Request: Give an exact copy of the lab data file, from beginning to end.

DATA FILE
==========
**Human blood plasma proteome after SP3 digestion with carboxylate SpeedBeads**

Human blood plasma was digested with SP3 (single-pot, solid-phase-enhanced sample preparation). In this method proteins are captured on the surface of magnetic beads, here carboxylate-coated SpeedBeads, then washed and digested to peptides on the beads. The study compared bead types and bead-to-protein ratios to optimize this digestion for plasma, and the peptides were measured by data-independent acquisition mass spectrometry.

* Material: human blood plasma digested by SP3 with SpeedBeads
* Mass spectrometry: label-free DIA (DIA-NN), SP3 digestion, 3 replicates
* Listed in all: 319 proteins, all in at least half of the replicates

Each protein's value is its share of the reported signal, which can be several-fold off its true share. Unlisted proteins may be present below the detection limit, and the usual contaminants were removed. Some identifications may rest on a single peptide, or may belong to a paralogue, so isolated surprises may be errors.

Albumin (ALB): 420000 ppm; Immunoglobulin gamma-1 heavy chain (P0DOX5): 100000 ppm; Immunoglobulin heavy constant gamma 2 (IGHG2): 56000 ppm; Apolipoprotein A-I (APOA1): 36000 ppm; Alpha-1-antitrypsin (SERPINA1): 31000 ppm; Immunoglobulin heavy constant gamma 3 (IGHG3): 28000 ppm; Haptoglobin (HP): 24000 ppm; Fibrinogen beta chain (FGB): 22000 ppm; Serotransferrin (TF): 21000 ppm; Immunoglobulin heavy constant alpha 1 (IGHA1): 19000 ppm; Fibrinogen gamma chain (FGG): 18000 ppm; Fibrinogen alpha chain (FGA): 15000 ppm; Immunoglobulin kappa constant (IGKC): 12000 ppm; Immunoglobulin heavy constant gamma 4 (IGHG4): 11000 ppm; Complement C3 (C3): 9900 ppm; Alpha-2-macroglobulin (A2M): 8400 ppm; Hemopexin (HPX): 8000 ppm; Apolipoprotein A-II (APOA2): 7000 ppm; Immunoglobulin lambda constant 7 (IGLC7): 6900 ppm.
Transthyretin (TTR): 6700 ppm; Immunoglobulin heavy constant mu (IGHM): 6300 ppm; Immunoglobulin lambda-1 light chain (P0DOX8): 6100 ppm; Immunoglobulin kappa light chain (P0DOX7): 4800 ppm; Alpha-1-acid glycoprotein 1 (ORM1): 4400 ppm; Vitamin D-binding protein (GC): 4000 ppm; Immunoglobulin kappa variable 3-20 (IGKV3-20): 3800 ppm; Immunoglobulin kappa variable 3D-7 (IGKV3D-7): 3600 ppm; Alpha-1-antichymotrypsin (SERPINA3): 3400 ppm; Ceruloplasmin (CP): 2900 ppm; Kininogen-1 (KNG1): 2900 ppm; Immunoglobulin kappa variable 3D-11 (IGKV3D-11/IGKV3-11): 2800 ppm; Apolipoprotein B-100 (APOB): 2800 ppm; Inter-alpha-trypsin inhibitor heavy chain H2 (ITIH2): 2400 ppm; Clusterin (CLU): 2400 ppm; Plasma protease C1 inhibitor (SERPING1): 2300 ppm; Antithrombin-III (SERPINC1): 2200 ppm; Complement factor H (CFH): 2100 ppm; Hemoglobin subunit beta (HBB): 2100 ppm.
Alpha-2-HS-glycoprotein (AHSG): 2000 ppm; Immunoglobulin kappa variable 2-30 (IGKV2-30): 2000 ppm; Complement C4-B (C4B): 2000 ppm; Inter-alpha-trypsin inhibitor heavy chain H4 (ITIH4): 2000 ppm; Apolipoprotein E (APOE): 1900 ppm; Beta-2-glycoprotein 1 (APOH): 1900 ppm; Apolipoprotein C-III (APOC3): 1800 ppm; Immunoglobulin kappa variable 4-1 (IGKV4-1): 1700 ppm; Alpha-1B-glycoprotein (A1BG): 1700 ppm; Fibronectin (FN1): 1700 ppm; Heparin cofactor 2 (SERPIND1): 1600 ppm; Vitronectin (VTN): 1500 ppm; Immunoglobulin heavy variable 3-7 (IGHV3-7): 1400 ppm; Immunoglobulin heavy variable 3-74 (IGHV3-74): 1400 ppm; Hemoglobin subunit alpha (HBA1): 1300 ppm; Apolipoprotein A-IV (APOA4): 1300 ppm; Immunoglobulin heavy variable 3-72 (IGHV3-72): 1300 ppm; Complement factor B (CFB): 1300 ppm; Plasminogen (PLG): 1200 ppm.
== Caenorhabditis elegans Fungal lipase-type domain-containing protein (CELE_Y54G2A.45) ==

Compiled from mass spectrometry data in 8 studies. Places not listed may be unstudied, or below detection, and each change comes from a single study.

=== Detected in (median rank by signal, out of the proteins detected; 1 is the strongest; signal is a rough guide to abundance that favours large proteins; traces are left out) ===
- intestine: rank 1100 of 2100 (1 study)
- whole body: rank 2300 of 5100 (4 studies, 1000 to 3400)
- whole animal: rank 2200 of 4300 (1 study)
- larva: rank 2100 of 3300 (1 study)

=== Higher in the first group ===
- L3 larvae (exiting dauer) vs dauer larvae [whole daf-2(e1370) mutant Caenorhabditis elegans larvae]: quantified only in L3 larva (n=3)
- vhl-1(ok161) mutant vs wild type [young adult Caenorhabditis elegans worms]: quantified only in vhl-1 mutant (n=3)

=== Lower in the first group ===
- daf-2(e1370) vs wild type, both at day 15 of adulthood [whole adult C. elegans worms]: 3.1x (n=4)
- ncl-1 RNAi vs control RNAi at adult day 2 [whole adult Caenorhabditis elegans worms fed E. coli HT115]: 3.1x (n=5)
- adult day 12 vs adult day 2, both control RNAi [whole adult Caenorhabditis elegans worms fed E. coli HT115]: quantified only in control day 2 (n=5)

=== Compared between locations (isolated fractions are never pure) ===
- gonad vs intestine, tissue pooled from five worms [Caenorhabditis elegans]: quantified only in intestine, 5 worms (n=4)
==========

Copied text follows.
**Human blood plasma proteome after SP3 digestion with carboxylate SpeedBeads**

Human blood plasma was digested with SP3 (single-pot, solid-phase-enhanced sample preparation). In this method proteins are captured on the surface of magnetic beads, here carboxylate-coated SpeedBeads, then washed and digested to peptides on the beads. The study compared bead types and bead-to-protein ratios to optimize this digestion for plasma, and the peptides were measured by data-independent acquisition mass spectrometry.

* Material: human blood plasma digested by SP3 with SpeedBeads
* Mass spectrometry: label-free DIA (DIA-NN), SP3 digestion, 3 replicates
* Listed in all: 319 proteins, all in at least half of the replicates

Each protein's value is its share of the reported signal, which can be several-fold off its true share. Unlisted proteins may be present below the detection limit, and the usual contaminants were removed. Some identifications may rest on a single peptide, or may belong to a paralogue, so isolated surprises may be errors.

Albumin (ALB): 420000 ppm; Immunoglobulin gamma-1 heavy chain (P0DOX5): 100000 ppm; Immunoglobulin heavy constant gamma 2 (IGHG2): 56000 ppm; Apolipoprotein A-I (APOA1): 36000 ppm; Alpha-1-antitrypsin (SERPINA1): 31000 ppm; Immunoglobulin heavy constant gamma 3 (IGHG3): 28000 ppm; Haptoglobin (HP): 24000 ppm; Fibrinogen beta chain (FGB): 22000 ppm; Serotransferrin (TF): 21000 ppm; Immunoglobulin heavy constant alpha 1 (IGHA1): 19000 ppm; Fibrinogen gamma chain (FGG): 18000 ppm; Fibrinogen alpha chain (FGA): 15000 ppm; Immunoglobulin kappa constant (IGKC): 12000 ppm; Immunoglobulin heavy constant gamma 4 (IGHG4): 11000 ppm; Complement C3 (C3): 9900 ppm; Alpha-2-macroglobulin (A2M): 8400 ppm; Hemopexin (HPX): 8000 ppm; Apolipoprotein A-II (APOA2): 7000 ppm; Immunoglobulin lambda constant 7 (IGLC7): 6900 ppm.
Transthyretin (TTR): 6700 ppm; Immunoglobulin heavy constant mu (IGHM): 6300 ppm; Immunoglobulin lambda-1 light chain (P0DOX8): 6100 ppm; Immunoglobulin kappa light chain (P0DOX7): 4800 ppm; Alpha-1-acid glycoprotein 1 (ORM1): 4400 ppm; Vitamin D-binding protein (GC): 4000 ppm; Immunoglobulin kappa variable 3-20 (IGKV3-20): 3800 ppm; Immunoglobulin kappa variable 3D-7 (IGKV3D-7): 3600 ppm; Alpha-1-antichymotrypsin (SERPINA3): 3400 ppm; Ceruloplasmin (CP): 2900 ppm; Kininogen-1 (KNG1): 2900 ppm; Immunoglobulin kappa variable 3D-11 (IGKV3D-11/IGKV3-11): 2800 ppm; Apolipoprotein B-100 (APOB): 2800 ppm; Inter-alpha-trypsin inhibitor heavy chain H2 (ITIH2): 2400 ppm; Clusterin (CLU): 2400 ppm; Plasma protease C1 inhibitor (SERPING1): 2300 ppm; Antithrombin-III (SERPINC1): 2200 ppm; Complement factor H (CFH): 2100 ppm; Hemoglobin subunit beta (HBB): 2100 ppm.
Alpha-2-HS-glycoprotein (AHSG): 2000 ppm; Immunoglobulin kappa variable 2-30 (IGKV2-30): 2000 ppm; Complement C4-B (C4B): 2000 ppm; Inter-alpha-trypsin inhibitor heavy chain H4 (ITIH4): 2000 ppm; Apolipoprotein E (APOE): 1900 ppm; Beta-2-glycoprotein 1 (APOH): 1900 ppm; Apolipoprotein C-III (APOC3): 1800 ppm; Immunoglobulin kappa variable 4-1 (IGKV4-1): 1700 ppm; Alpha-1B-glycoprotein (A1BG): 1700 ppm; Fibronectin (FN1): 1700 ppm; Heparin cofactor 2 (SERPIND1): 1600 ppm; Vitronectin (VTN): 1500 ppm; Immunoglobulin heavy variable 3-7 (IGHV3-7): 1400 ppm; Immunoglobulin heavy variable 3-74 (IGHV3-74): 1400 ppm; Hemoglobin subunit alpha (HBA1): 1300 ppm; Apolipoprotein A-IV (APOA4): 1300 ppm; Immunoglobulin heavy variable 3-72 (IGHV3-72): 1300 ppm; Complement factor B (CFB): 1300 ppm; Plasminogen (PLG): 1200 ppm.
== Caenorhabditis elegans Fungal lipase-type domain-containing protein (CELE_Y54G2A.45) ==

Compiled from mass spectrometry data in 8 studies. Places not listed may be unstudied, or below detection, and each change comes from a single study.

=== Detected in (median rank by signal, out of the proteins detected; 1 is the strongest; signal is a rough guide to abundance that favours large proteins; traces are left out) ===
- intestine: rank 1100 of 2100 (1 study)
- whole body: rank 2300 of 5100 (4 studies, 1000 to 3400)
- whole animal: rank 2200 of 4300 (1 study)
- larva: rank 2100 of 3300 (1 study)

=== Higher in the first group ===
- L3 larvae (exiting dauer) vs dauer larvae [whole daf-2(e1370) mutant Caenorhabditis elegans larvae]: quantified only in L3 larva (n=3)
- vhl-1(ok161) mutant vs wild type [young adult Caenorhabditis elegans worms]: quantified only in vhl-1 mutant (n=3)

=== Lower in the first group ===
- daf-2(e1370) vs wild type, both at day 15 of adulthood [whole adult C. elegans worms]: 3.1x (n=4)
- ncl-1 RNAi vs control RNAi at adult day 2 [whole adult Caenorhabditis elegans worms fed E. coli HT115]: 3.1x (n=5)
- adult day 12 vs adult day 2, both control RNAi [whole adult Caenorhabditis elegans worms fed E. coli HT115]: quantified only in control day 2 (n=5)

=== Compared between locations (isolated fractions are never pure) ===
- gonad vs intestine, tissue pooled from five worms [Caenorhabditis elegans]: quantified only in intestine, 5 worms (n=4)